Chris Dawson‘s ex-student gives emotional plea during carnal knowledge trial

The woman Chris Dawson is accused of sexually abusing when he was her high-school teacher has made a moving plea in court for “it to stop,” saying this is her life and she does not make things up.

The convicted murderer, now 74, is on trial in the NSW District Court charged with one count of carnal knowledge of a girl by a teacher.

Police allege he was a sports teacher in his 30s at Cromer High School in Sydney’s northern beaches when he began a relationship with the 16-year-old, known only as AB, in 1980.

In an emotional plea, AB was being grilled by defence barrister Claire Wasley about the timeline of her relationship, when she suddenly broke down.

“I suggest that’s something you just made up in the witness box now,” Ms Wasley said, in regards to the timing of Dawson’s first advance.

“I don’t make things up,” a visibly upset AB said.

“This happened to me and I’m so sick of this, having to justify everything I say.

“I know it’s just your job, but this is my life, and this happened to me, and I want something done about it”.

Asked if she wanted a break, she told the court: “I want it to end”.

Under the historical law, Dawson is only guilty if the student was aged 16 or younger and one of his students when the sexual activity began.

Ms Wasley was cross-examining AB in the judge-alone trial, arguing their relationship did not start until after she turned 17 on February 1981.

She had asked AB about earlier evidence she gave in which she said Dawson first made an advance during a driving lesson.

The court heard AB was not eligible to get her learner’s permit until November 1980.

Probing the seemingly contradicting timeline, Ms Wasley asked AB about earlier evidence in which she said she and Dawson first engaged in sexual activity months before that.

“You have given evidence that the first thing that you viewed as obviously improper and of a sexual nature was when accused (made an improper advance) in his car during driving lessons… What I’d suggest to you is that driving lessons with the accused could not have commenced until after you were eligible to have your learner’s permit,” Ms Wasley told the court.

“Well, I never suggested we had driving lessons before then,” AB responded.

“What I’d suggest to you, is that you gave evidence in this trial that they occurred in August and September 1980”.

AB said she “certainly spent a lot of time in his car, and that moment, the (first advance), happened when I was in his car with him”.

Ms Wasley also argued that AB never wrote a “sexual” message on her year 11 sports exam, which Dawson ripped up and gave her a zero mark for.

AB had told the court she wrote the note because they had already began engaging in sexual activity.

“Do you agree that what you said (in previous police interviews) is that what you wrote was cheeky and personal and there was no suggestion you wrote anything sexual,” Ms Wasley asked.

AB responded: “Fine”.

“What I suggest to you is you wrote nothing in your 11 exam that referenced the fact the accused was having sexual activity with you – do you agree?”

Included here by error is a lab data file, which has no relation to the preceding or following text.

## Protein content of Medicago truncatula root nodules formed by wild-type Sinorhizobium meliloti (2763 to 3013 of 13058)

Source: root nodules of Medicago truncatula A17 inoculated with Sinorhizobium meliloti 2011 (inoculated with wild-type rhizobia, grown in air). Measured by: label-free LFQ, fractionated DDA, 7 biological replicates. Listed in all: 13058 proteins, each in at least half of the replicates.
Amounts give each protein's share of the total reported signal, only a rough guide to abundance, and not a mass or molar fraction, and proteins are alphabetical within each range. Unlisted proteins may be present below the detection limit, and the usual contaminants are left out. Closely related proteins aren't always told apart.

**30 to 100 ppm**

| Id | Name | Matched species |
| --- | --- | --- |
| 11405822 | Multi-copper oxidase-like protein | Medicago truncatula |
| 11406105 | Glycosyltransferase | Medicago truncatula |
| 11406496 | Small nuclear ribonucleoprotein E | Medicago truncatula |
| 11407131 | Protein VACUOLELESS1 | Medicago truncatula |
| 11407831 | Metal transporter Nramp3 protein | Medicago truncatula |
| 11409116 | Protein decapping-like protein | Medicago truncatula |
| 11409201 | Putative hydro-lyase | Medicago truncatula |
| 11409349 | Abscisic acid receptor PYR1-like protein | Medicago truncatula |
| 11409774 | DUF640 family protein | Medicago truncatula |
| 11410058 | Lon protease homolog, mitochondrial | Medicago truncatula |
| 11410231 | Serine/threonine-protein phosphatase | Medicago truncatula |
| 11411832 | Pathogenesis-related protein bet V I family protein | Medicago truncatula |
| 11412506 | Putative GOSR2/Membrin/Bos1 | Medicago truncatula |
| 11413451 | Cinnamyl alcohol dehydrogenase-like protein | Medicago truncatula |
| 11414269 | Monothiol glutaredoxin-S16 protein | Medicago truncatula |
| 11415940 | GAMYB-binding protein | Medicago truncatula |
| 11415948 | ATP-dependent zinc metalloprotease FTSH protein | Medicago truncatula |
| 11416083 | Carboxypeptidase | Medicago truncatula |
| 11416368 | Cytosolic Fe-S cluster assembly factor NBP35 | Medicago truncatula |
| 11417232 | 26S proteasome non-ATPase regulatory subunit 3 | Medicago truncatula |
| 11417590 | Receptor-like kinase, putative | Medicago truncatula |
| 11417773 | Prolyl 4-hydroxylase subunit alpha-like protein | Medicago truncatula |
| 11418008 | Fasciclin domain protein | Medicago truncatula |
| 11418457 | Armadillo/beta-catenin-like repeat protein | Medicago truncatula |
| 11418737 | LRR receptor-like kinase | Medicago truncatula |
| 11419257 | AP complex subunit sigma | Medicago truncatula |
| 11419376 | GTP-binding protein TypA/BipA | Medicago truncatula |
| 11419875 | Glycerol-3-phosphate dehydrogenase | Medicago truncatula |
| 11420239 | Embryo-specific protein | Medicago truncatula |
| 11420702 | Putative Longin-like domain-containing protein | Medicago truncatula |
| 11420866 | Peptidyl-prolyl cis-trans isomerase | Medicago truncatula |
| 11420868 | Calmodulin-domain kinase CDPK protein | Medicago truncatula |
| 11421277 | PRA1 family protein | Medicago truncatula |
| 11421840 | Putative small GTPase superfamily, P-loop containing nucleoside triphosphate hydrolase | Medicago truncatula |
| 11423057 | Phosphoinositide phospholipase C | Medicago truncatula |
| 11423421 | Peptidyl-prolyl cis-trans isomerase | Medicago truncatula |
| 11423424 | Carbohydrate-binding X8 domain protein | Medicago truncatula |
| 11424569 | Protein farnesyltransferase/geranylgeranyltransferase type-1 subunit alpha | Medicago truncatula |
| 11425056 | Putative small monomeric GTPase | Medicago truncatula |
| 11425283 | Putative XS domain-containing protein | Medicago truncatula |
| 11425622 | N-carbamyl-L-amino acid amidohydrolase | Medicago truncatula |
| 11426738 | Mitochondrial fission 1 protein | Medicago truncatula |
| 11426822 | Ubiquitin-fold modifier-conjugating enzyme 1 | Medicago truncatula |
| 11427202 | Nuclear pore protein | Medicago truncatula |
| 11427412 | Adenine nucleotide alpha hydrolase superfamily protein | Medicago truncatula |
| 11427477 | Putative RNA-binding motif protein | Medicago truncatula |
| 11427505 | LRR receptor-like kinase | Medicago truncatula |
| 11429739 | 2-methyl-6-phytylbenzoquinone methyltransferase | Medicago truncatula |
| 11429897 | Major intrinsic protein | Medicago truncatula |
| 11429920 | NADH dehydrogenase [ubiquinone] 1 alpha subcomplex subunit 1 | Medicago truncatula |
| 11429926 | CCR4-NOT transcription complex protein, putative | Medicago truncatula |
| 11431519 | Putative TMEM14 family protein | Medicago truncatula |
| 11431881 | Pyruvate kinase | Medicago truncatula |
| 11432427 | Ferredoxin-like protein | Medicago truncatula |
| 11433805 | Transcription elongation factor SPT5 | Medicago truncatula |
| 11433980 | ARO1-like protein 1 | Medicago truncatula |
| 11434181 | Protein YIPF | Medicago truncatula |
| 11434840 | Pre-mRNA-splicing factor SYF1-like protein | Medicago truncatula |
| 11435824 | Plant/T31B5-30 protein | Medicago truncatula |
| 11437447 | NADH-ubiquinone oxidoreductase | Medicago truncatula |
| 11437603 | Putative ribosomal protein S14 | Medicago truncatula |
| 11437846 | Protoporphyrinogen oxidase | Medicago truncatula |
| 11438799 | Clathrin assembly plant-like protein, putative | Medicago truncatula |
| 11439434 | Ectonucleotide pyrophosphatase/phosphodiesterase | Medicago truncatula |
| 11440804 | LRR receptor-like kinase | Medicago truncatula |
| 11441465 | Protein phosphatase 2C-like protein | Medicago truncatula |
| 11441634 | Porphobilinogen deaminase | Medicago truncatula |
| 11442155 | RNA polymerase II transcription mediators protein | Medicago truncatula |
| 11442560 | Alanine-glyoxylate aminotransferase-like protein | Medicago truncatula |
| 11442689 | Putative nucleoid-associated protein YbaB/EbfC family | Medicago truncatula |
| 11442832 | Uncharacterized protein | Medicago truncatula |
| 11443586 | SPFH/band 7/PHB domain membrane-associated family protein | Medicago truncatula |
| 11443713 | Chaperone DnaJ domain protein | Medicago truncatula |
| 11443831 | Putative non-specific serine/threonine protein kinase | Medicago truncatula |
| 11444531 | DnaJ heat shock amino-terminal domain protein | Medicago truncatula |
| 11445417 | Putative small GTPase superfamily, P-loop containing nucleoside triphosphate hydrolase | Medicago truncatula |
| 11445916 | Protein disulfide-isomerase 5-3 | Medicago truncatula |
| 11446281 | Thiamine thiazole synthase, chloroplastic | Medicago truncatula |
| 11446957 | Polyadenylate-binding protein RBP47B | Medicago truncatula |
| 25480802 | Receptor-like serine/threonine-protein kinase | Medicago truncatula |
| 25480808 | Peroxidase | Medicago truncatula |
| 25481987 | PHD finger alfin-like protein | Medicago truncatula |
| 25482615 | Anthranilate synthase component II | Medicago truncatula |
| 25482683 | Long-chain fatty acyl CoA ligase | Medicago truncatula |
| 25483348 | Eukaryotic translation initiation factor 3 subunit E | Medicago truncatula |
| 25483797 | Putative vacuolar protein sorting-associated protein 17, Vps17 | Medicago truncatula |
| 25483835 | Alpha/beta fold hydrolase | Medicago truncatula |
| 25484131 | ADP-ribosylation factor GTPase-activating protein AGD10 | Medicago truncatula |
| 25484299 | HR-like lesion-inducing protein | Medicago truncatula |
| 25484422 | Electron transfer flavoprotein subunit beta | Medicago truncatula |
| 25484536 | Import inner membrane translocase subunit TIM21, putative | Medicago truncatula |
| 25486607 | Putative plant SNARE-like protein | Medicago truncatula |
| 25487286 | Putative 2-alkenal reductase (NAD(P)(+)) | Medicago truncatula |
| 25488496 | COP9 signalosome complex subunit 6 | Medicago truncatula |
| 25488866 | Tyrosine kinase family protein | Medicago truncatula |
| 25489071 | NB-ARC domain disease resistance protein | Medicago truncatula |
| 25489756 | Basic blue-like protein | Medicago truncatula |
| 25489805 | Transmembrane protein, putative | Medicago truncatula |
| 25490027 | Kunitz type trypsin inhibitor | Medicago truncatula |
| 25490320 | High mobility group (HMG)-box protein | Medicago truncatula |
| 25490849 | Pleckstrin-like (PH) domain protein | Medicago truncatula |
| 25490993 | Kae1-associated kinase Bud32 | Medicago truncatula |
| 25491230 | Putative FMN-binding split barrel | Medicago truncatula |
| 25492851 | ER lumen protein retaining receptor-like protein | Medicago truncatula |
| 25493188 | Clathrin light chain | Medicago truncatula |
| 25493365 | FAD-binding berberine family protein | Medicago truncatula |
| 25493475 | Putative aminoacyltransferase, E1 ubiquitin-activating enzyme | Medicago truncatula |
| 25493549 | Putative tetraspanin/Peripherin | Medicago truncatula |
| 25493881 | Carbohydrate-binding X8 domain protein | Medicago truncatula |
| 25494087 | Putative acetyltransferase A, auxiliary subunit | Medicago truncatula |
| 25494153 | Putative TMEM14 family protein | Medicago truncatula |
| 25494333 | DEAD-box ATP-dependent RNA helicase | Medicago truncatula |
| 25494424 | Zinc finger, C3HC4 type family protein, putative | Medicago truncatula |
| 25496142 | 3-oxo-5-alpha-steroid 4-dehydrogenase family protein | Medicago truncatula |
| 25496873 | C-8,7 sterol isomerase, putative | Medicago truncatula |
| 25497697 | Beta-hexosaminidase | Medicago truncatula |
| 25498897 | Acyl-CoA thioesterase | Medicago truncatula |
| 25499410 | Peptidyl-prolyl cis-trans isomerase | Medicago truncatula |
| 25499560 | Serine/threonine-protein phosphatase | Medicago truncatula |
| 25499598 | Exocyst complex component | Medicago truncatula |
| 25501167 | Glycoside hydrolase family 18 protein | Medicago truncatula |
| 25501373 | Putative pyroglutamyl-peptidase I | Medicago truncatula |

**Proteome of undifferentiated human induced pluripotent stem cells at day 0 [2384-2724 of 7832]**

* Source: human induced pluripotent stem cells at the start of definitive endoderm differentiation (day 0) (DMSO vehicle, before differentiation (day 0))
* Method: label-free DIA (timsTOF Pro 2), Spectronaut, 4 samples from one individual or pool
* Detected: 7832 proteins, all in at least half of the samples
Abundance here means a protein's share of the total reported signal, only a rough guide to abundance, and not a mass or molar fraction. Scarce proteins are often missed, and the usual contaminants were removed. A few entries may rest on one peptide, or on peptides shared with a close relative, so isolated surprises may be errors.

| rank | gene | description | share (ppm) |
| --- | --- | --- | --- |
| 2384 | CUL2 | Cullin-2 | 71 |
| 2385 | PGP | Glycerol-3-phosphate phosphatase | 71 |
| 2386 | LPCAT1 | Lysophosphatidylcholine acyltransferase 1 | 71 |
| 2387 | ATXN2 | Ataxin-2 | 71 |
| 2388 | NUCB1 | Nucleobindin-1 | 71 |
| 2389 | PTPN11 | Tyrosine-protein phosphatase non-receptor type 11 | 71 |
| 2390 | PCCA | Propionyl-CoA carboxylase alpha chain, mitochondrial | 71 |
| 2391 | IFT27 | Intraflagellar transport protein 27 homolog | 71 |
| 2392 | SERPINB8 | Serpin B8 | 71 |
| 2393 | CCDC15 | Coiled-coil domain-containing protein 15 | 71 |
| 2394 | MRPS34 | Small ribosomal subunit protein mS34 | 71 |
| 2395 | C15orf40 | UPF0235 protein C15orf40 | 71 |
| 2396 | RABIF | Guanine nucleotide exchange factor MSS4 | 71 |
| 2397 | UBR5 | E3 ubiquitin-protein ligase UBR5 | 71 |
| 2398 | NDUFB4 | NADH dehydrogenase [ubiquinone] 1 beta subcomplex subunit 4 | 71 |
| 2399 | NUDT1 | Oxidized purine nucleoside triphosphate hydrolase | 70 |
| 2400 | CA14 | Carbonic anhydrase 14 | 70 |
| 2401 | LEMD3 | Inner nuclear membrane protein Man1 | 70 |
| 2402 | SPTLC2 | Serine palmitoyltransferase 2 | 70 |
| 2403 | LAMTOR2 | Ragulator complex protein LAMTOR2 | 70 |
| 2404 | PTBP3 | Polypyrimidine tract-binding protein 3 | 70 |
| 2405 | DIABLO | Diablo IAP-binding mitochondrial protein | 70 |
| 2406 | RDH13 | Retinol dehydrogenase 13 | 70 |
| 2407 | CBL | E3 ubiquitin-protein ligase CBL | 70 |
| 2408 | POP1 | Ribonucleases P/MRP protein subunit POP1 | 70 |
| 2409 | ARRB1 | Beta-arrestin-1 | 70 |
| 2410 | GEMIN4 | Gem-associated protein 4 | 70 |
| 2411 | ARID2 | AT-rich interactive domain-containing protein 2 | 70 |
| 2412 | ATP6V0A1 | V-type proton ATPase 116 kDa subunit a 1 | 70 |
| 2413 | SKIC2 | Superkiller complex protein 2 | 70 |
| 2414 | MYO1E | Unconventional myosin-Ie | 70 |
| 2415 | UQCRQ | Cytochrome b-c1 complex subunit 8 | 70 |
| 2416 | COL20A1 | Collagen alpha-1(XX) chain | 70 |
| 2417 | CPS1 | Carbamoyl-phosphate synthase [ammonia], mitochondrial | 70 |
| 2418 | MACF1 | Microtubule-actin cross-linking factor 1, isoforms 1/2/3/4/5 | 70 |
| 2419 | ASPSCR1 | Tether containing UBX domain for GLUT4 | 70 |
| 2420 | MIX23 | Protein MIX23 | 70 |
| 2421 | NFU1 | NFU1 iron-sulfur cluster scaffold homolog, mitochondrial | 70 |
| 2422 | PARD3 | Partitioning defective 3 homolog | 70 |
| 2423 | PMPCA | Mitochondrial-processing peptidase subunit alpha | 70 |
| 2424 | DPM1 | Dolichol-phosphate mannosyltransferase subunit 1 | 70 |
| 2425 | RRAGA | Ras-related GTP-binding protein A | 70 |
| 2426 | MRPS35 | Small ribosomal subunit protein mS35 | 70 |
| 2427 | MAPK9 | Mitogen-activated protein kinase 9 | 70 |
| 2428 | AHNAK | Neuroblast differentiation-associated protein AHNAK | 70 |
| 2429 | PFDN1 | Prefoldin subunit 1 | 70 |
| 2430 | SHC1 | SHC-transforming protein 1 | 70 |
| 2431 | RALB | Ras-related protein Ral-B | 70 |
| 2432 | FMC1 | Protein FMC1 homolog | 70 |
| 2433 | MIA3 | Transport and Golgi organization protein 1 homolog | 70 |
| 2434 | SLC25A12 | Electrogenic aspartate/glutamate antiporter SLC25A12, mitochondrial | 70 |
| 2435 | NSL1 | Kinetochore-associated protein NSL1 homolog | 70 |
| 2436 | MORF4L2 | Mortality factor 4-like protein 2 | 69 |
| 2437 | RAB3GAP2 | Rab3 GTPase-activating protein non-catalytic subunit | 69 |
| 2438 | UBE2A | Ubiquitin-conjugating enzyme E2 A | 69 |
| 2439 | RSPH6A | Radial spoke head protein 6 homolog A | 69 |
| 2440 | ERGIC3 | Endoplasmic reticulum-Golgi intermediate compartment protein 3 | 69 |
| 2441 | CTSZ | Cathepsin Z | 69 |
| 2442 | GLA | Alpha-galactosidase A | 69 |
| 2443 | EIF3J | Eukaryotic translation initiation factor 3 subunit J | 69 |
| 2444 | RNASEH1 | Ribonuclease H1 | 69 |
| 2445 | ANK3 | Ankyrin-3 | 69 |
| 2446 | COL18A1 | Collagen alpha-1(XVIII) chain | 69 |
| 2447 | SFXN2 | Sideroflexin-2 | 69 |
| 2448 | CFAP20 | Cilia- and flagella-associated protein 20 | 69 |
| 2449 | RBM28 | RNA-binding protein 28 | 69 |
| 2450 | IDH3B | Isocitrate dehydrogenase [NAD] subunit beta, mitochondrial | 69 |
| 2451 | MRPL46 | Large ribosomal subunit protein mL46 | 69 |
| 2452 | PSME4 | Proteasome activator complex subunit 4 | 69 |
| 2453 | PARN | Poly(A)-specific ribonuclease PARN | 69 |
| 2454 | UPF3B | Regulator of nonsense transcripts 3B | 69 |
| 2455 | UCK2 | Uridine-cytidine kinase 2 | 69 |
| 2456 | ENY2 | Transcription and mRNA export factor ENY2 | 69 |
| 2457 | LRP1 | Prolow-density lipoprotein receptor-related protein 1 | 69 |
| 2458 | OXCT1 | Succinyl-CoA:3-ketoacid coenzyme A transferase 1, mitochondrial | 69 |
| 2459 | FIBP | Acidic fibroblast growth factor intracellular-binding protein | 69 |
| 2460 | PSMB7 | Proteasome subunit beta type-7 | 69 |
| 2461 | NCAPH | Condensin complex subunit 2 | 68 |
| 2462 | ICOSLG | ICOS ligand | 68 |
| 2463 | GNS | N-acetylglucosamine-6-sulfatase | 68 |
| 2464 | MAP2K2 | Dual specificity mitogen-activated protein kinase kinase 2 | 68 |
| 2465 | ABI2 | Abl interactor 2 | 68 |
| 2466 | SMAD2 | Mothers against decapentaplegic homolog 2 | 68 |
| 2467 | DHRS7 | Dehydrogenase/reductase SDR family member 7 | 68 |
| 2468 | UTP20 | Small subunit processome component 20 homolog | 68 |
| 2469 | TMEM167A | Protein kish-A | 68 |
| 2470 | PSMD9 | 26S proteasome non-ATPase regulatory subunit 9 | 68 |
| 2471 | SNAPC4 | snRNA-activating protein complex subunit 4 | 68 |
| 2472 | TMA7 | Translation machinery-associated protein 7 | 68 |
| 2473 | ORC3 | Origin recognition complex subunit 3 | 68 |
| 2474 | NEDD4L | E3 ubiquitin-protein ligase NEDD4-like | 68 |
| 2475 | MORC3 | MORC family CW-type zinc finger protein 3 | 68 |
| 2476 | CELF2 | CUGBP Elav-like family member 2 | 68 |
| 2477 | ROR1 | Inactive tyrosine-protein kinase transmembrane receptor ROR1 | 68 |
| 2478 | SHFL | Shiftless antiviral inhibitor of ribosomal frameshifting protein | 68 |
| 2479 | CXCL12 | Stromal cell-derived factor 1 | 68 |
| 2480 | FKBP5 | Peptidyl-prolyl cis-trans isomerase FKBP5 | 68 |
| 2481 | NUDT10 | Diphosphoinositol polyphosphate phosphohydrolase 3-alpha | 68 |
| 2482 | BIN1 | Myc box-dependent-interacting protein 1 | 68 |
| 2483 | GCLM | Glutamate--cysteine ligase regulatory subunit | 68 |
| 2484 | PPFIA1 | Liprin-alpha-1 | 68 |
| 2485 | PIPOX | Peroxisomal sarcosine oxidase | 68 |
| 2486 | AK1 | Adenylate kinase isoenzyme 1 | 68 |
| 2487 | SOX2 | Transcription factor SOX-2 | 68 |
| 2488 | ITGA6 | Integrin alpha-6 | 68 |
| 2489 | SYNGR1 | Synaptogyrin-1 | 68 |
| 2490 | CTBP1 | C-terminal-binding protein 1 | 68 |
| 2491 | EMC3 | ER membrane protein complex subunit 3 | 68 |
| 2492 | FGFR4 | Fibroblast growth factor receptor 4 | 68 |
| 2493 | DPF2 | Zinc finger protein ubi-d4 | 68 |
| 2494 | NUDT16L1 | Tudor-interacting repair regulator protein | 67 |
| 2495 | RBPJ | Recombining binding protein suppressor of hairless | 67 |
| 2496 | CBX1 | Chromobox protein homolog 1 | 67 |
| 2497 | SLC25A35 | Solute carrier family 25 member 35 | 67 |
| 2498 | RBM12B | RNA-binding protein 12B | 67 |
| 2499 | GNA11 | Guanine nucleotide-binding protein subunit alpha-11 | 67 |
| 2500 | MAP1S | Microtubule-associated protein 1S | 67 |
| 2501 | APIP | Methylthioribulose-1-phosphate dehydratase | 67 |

AB said: “No”

Ms Wasley continued to suggest she was not engaging in sexual activity with Dawson at that time, to which AB responded: “That’s not right”.

Earlier in the trial, the court heard allegations Dawson first abused AB in his parent’s bed in Maroubra while his family was away.

Crown prosecutor Emma Blizard submitted the sexual activity continued in his school office, “behind closed doors” during fitness classes and eventually his own home.

AB told the court she once engaged in sexual activity with Dawson in a pool while his twin brother was up the other end of it with another young girl.

She said he singled her out for attention after fighting to have her in his year 11 class and left her “hundreds” of love notes outside class.

In court on Thursday, AB was brought to tears and became visibly frustrated at defence barrister Claire Wasley’s repeated submissions that key events she gave evidence about were either “made up” or misremembered in terms of dates.

Ms Wasley suggested the pair did not meet until she was in year 11, not in year 10 as she had claimed in court, and did not start their sexual relationship until the following year.

She argued AB had previously given police different timelines to what she was describing in this trial during past interviews.

Several times, AB said Wasley’s suggestions were “garbage”.

As she was confronted about the timing of a topless photo of her that had been “passed around school” and somehow made its way to Dawson, she was brought to tears.

When Ms Wasley suggested that exchange happened a year after she claimed, an emotional AB told the court: “There was that photograph, and the fact I haven’t remembered it before, because it was so traumatic, does not mean it was not true”.

When it was put to her that she never engaged in sexual activity with Dawson in his office during year 11 and the only physical contact her ex-teacher gave her that year was a “hug” when she was sad about her home life, AB said that was “absolutely garbage”.

“So many things he did to me were improper – things that no other teacher ever did to me,” she said.

Last December, Dawson was sentenced to a maximum of 24 years prison with a non-parole period of 18 years after he was found guilty of murdering his wife, Lynette, in 1982.

During the sentencing, Justice Ian Harrison said Dawson would likely die in jail, as he will be eligible for parole in 2040.

Throughout the high-profile proceedings, Dawson’s legal team argued 33-year-old Lynette walked out on the family after her trust was broken due to her husband’s behaviour.

Dawson’s lawyers have lodged an intention to appeal the guilty murder verdict.

The carnal knowledge trial continues before Judge Sarah Huggett.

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